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ERIC Number: ED276267
Record Type: RIE
Publication Date: 1985-Jul-17
Pages: 24
Abstractor: N/A
To the Language Born: Thoughts on the Problem of National and International Languages.
Mey, Jacob
The principal motivation for and main value of the national language concept is its character as a standard for all users, but that standard most often reflects the norms and beliefs of a cultural and economic elite and the "nation" becomes synonymous with the ruling class. It would be more useful to talk about a standard usage imposed on the language's users by the state's institutions and classes, removing the ideological veil surrounding the concept of "nation." The need for a standard exists only in written communication, since the people with enough power to demand to be understood usually make themselves understood. As written communication is accomplished increasingly by computer, the computer could be allowed to standardize and sanitize output. It could then reduce discrimination based on spelling or handwriting. The problem of enforcing a linguistic standard in an "international language" such as English could be resolved by forbidding native speakers of those languages to speak them among non-native speakers, forcing them to speak a language not native to them and ending linguistic imperialism. (MSE)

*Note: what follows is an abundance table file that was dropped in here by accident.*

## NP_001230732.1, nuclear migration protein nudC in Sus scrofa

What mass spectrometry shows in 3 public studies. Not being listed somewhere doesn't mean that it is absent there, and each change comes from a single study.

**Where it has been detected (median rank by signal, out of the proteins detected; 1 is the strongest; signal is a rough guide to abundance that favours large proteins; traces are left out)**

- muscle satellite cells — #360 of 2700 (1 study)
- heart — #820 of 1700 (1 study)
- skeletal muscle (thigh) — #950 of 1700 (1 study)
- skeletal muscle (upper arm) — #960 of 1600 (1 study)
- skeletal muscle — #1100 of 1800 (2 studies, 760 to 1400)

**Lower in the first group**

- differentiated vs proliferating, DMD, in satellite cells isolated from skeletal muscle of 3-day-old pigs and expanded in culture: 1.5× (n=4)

Publication Type: Reports - Evaluative; Opinion Papers; Speeches/Meeting Papers
Education Level: N/A
Audience: N/A
Language: English
Sponsor: N/A
Authoring Institution: N/A
Note: In: What Are National Languages Good For? Florian Coulmas, Ed.; see FL 016 231.